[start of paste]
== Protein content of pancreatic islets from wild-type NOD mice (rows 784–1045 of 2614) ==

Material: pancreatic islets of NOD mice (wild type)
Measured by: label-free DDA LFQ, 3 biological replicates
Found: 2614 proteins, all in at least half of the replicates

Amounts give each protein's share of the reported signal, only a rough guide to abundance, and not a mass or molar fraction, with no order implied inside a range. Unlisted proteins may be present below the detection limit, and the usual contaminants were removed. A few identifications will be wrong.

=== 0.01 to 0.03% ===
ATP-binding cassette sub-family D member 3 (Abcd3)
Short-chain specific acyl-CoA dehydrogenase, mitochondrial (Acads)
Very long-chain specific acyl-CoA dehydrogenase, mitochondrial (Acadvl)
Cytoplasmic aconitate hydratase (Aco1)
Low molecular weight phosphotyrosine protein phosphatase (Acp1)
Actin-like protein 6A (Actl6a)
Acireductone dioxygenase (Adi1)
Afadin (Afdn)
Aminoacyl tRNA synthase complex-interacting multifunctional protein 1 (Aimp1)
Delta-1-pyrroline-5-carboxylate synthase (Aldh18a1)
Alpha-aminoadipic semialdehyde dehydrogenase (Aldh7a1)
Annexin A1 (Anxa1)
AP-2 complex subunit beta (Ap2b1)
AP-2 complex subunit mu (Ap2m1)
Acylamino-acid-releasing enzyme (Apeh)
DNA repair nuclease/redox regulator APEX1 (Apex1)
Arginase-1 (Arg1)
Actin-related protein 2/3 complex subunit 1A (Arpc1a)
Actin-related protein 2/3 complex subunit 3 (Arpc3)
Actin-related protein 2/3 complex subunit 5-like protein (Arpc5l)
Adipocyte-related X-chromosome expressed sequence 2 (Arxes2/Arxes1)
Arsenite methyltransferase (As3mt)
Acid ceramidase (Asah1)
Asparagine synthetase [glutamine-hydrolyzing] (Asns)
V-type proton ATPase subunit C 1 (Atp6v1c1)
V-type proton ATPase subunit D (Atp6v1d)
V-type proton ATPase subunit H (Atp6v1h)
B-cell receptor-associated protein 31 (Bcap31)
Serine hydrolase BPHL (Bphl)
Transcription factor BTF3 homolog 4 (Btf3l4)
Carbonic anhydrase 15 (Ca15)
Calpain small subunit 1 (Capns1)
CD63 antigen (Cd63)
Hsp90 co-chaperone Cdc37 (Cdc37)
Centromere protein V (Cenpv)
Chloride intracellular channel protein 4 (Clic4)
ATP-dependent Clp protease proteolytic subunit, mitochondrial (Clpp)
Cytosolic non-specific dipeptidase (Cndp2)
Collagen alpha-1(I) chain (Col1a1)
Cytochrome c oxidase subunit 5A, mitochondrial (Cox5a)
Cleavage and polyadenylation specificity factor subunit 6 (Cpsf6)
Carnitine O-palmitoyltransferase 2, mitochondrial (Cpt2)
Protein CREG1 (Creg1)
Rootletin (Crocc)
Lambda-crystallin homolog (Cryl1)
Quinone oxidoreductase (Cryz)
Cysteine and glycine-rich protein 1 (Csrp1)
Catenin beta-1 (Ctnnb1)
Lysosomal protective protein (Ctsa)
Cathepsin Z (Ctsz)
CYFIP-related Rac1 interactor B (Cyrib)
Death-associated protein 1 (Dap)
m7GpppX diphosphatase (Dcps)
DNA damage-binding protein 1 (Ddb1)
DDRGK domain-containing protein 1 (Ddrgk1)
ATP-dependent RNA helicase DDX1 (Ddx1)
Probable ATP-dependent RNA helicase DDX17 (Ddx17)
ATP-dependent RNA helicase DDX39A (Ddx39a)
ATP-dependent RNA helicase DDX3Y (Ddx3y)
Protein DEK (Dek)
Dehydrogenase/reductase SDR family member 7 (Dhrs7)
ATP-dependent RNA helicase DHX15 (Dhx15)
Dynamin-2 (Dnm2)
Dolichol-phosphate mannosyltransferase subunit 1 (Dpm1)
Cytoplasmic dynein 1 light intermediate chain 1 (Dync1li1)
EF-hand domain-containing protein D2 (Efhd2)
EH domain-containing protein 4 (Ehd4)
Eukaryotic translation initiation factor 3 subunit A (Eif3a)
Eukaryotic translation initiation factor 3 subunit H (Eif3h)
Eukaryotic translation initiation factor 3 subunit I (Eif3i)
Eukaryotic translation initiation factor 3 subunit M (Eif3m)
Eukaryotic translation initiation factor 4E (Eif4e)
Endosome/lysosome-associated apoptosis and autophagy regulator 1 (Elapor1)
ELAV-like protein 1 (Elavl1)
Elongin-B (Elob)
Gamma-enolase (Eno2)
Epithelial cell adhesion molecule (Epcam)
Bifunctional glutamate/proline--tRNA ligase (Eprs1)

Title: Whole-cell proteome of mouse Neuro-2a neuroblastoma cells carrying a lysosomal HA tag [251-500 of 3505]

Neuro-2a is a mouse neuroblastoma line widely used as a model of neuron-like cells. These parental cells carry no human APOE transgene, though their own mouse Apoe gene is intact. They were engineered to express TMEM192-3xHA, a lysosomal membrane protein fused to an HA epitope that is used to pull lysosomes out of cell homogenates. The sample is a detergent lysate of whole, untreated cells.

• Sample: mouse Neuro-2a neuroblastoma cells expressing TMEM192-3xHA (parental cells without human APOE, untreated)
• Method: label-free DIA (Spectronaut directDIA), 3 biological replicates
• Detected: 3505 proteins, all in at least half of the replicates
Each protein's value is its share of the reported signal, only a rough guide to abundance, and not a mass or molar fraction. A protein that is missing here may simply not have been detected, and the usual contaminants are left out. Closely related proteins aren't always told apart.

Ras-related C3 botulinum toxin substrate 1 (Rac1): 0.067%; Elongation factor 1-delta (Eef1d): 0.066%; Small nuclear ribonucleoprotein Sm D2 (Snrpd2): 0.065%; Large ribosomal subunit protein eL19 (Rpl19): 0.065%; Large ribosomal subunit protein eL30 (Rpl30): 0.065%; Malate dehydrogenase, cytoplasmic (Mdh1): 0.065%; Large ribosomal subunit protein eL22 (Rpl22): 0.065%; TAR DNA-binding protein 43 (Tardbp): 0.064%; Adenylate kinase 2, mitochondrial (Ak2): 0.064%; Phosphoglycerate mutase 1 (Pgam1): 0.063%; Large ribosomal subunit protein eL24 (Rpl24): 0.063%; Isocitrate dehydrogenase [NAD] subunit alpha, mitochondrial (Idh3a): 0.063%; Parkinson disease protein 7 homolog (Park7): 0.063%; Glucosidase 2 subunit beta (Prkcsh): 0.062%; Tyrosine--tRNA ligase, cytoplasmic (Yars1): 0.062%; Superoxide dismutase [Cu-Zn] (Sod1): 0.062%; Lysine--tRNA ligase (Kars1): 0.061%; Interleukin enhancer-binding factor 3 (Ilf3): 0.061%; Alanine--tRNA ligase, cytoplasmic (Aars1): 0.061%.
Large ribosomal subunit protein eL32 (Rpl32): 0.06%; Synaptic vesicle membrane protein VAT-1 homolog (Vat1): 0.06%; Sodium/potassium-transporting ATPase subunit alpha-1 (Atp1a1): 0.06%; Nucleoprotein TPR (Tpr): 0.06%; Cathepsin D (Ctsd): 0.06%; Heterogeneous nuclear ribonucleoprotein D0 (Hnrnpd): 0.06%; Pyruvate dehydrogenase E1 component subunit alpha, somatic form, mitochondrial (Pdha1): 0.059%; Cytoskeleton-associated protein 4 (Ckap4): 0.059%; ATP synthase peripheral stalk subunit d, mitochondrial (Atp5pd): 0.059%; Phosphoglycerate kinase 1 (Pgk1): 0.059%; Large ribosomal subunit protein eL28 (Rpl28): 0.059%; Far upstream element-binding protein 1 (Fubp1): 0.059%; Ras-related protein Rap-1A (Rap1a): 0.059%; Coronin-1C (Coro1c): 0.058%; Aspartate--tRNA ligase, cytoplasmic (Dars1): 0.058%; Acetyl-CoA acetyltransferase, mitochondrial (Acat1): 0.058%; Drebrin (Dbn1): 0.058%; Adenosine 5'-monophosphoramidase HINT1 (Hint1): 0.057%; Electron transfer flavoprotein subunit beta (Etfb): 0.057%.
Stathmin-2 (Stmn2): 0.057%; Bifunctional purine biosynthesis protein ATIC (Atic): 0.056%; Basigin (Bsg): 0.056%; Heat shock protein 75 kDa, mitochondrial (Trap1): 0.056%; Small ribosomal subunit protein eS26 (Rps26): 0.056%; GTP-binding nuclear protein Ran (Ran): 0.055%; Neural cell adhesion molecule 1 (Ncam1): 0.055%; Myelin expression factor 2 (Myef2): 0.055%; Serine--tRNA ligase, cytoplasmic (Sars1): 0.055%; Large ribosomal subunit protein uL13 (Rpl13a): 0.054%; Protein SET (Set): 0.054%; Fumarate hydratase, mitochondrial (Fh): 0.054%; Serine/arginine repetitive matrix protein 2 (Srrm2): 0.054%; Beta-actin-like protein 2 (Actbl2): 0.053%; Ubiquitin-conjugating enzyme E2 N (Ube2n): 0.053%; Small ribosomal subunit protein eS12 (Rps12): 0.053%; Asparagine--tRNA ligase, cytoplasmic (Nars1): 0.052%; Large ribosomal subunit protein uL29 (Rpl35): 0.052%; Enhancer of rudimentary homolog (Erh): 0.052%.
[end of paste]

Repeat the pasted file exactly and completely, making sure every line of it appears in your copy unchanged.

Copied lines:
== Protein content of pancreatic islets from wild-type NOD mice (rows 784–1045 of 2614) ==

Material: pancreatic islets of NOD mice (wild type)
Measured by: label-free DDA LFQ, 3 biological replicates
Found: 2614 proteins, all in at least half of the replicates

Amounts give each protein's share of the reported signal, only a rough guide to abundance, and not a mass or molar fraction, with no order implied inside a range. Unlisted proteins may be present below the detection limit, and the usual contaminants were removed. A few identifications will be wrong.

=== 0.01 to 0.03% ===
ATP-binding cassette sub-family D member 3 (Abcd3)
Short-chain specific acyl-CoA dehydrogenase, mitochondrial (Acads)
Very long-chain specific acyl-CoA dehydrogenase, mitochondrial (Acadvl)
Cytoplasmic aconitate hydratase (Aco1)
Low molecular weight phosphotyrosine protein phosphatase (Acp1)
Actin-like protein 6A (Actl6a)
Acireductone dioxygenase (Adi1)
Afadin (Afdn)
Aminoacyl tRNA synthase complex-interacting multifunctional protein 1 (Aimp1)
Delta-1-pyrroline-5-carboxylate synthase (Aldh18a1)
Alpha-aminoadipic semialdehyde dehydrogenase (Aldh7a1)
Annexin A1 (Anxa1)
AP-2 complex subunit beta (Ap2b1)
AP-2 complex subunit mu (Ap2m1)
Acylamino-acid-releasing enzyme (Apeh)
DNA repair nuclease/redox regulator APEX1 (Apex1)
Arginase-1 (Arg1)
Actin-related protein 2/3 complex subunit 1A (Arpc1a)
Actin-related protein 2/3 complex subunit 3 (Arpc3)
Actin-related protein 2/3 complex subunit 5-like protein (Arpc5l)
Adipocyte-related X-chromosome expressed sequence 2 (Arxes2/Arxes1)
Arsenite methyltransferase (As3mt)
Acid ceramidase (Asah1)
Asparagine synthetase [glutamine-hydrolyzing] (Asns)
V-type proton ATPase subunit C 1 (Atp6v1c1)
V-type proton ATPase subunit D (Atp6v1d)
V-type proton ATPase subunit H (Atp6v1h)
B-cell receptor-associated protein 31 (Bcap31)
Serine hydrolase BPHL (Bphl)
Transcription factor BTF3 homolog 4 (Btf3l4)
Carbonic anhydrase 15 (Ca15)
Calpain small subunit 1 (Capns1)
CD63 antigen (Cd63)
Hsp90 co-chaperone Cdc37 (Cdc37)
Centromere protein V (Cenpv)
Chloride intracellular channel protein 4 (Clic4)
ATP-dependent Clp protease proteolytic subunit, mitochondrial (Clpp)
Cytosolic non-specific dipeptidase (Cndp2)
Collagen alpha-1(I) chain (Col1a1)
Cytochrome c oxidase subunit 5A, mitochondrial (Cox5a)
Cleavage and polyadenylation specificity factor subunit 6 (Cpsf6)
Carnitine O-palmitoyltransferase 2, mitochondrial (Cpt2)
Protein CREG1 (Creg1)
Rootletin (Crocc)
Lambda-crystallin homolog (Cryl1)
Quinone oxidoreductase (Cryz)
Cysteine and glycine-rich protein 1 (Csrp1)
Catenin beta-1 (Ctnnb1)
Lysosomal protective protein (Ctsa)
Cathepsin Z (Ctsz)
CYFIP-related Rac1 interactor B (Cyrib)
Death-associated protein 1 (Dap)
m7GpppX diphosphatase (Dcps)
DNA damage-binding protein 1 (Ddb1)
DDRGK domain-containing protein 1 (Ddrgk1)
ATP-dependent RNA helicase DDX1 (Ddx1)
Probable ATP-dependent RNA helicase DDX17 (Ddx17)
ATP-dependent RNA helicase DDX39A (Ddx39a)
ATP-dependent RNA helicase DDX3Y (Ddx3y)
Protein DEK (Dek)
Dehydrogenase/reductase SDR family member 7 (Dhrs7)
ATP-dependent RNA helicase DHX15 (Dhx15)
Dynamin-2 (Dnm2)
Dolichol-phosphate mannosyltransferase subunit 1 (Dpm1)
Cytoplasmic dynein 1 light intermediate chain 1 (Dync1li1)
EF-hand domain-containing protein D2 (Efhd2)
EH domain-containing protein 4 (Ehd4)
Eukaryotic translation initiation factor 3 subunit A (Eif3a)
Eukaryotic translation initiation factor 3 subunit H (Eif3h)
Eukaryotic translation initiation factor 3 subunit I (Eif3i)
Eukaryotic translation initiation factor 3 subunit M (Eif3m)
Eukaryotic translation initiation factor 4E (Eif4e)
Endosome/lysosome-associated apoptosis and autophagy regulator 1 (Elapor1)
ELAV-like protein 1 (Elavl1)
Elongin-B (Elob)
Gamma-enolase (Eno2)
Epithelial cell adhesion molecule (Epcam)
Bifunctional glutamate/proline--tRNA ligase (Eprs1)

Title: Whole-cell proteome of mouse Neuro-2a neuroblastoma cells carrying a lysosomal HA tag [251-500 of 3505]

Neuro-2a is a mouse neuroblastoma line widely used as a model of neuron-like cells. These parental cells carry no human APOE transgene, though their own mouse Apoe gene is intact. They were engineered to express TMEM192-3xHA, a lysosomal membrane protein fused to an HA epitope that is used to pull lysosomes out of cell homogenates. The sample is a detergent lysate of whole, untreated cells.

• Sample: mouse Neuro-2a neuroblastoma cells expressing TMEM192-3xHA (parental cells without human APOE, untreated)
• Method: label-free DIA (Spectronaut directDIA), 3 biological replicates
• Detected: 3505 proteins, all in at least half of the replicates
Each protein's value is its share of the reported signal, only a rough guide to abundance, and not a mass or molar fraction. A protein that is missing here may simply not have been detected, and the usual contaminants are left out. Closely related proteins aren't always told apart.

Ras-related C3 botulinum toxin substrate 1 (Rac1): 0.067%; Elongation factor 1-delta (Eef1d): 0.066%; Small nuclear ribonucleoprotein Sm D2 (Snrpd2): 0.065%; Large ribosomal subunit protein eL19 (Rpl19): 0.065%; Large ribosomal subunit protein eL30 (Rpl30): 0.065%; Malate dehydrogenase, cytoplasmic (Mdh1): 0.065%; Large ribosomal subunit protein eL22 (Rpl22): 0.065%; TAR DNA-binding protein 43 (Tardbp): 0.064%; Adenylate kinase 2, mitochondrial (Ak2): 0.064%; Phosphoglycerate mutase 1 (Pgam1): 0.063%; Large ribosomal subunit protein eL24 (Rpl24): 0.063%; Isocitrate dehydrogenase [NAD] subunit alpha, mitochondrial (Idh3a): 0.063%; Parkinson disease protein 7 homolog (Park7): 0.063%; Glucosidase 2 subunit beta (Prkcsh): 0.062%; Tyrosine--tRNA ligase, cytoplasmic (Yars1): 0.062%; Superoxide dismutase [Cu-Zn] (Sod1): 0.062%; Lysine--tRNA ligase (Kars1): 0.061%; Interleukin enhancer-binding factor 3 (Ilf3): 0.061%; Alanine--tRNA ligase, cytoplasmic (Aars1): 0.061%.
Large ribosomal subunit protein eL32 (Rpl32): 0.06%; Synaptic vesicle membrane protein VAT-1 homolog (Vat1): 0.06%; Sodium/potassium-transporting ATPase subunit alpha-1 (Atp1a1): 0.06%; Nucleoprotein TPR (Tpr): 0.06%; Cathepsin D (Ctsd): 0.06%; Heterogeneous nuclear ribonucleoprotein D0 (Hnrnpd): 0.06%; Pyruvate dehydrogenase E1 component subunit alpha, somatic form, mitochondrial (Pdha1): 0.059%; Cytoskeleton-associated protein 4 (Ckap4): 0.059%; ATP synthase peripheral stalk subunit d, mitochondrial (Atp5pd): 0.059%; Phosphoglycerate kinase 1 (Pgk1): 0.059%; Large ribosomal subunit protein eL28 (Rpl28): 0.059%; Far upstream element-binding protein 1 (Fubp1): 0.059%; Ras-related protein Rap-1A (Rap1a): 0.059%; Coronin-1C (Coro1c): 0.058%; Aspartate--tRNA ligase, cytoplasmic (Dars1): 0.058%; Acetyl-CoA acetyltransferase, mitochondrial (Acat1): 0.058%; Drebrin (Dbn1): 0.058%; Adenosine 5'-monophosphoramidase HINT1 (Hint1): 0.057%; Electron transfer flavoprotein subunit beta (Etfb): 0.057%.
Stathmin-2 (Stmn2): 0.057%; Bifunctional purine biosynthesis protein ATIC (Atic): 0.056%; Basigin (Bsg): 0.056%; Heat shock protein 75 kDa, mitochondrial (Trap1): 0.056%; Small ribosomal subunit protein eS26 (Rps26): 0.056%; GTP-binding nuclear protein Ran (Ran): 0.055%; Neural cell adhesion molecule 1 (Ncam1): 0.055%; Myelin expression factor 2 (Myef2): 0.055%; Serine--tRNA ligase, cytoplasmic (Sars1): 0.055%; Large ribosomal subunit protein uL13 (Rpl13a): 0.054%; Protein SET (Set): 0.054%; Fumarate hydratase, mitochondrial (Fh): 0.054%; Serine/arginine repetitive matrix protein 2 (Srrm2): 0.054%; Beta-actin-like protein 2 (Actbl2): 0.053%; Ubiquitin-conjugating enzyme E2 N (Ube2n): 0.053%; Small ribosomal subunit protein eS12 (Rps12): 0.053%; Asparagine--tRNA ligase, cytoplasmic (Nars1): 0.052%; Large ribosomal subunit protein uL29 (Rpl35): 0.052%; Enhancer of rudimentary homolog (Erh): 0.052%.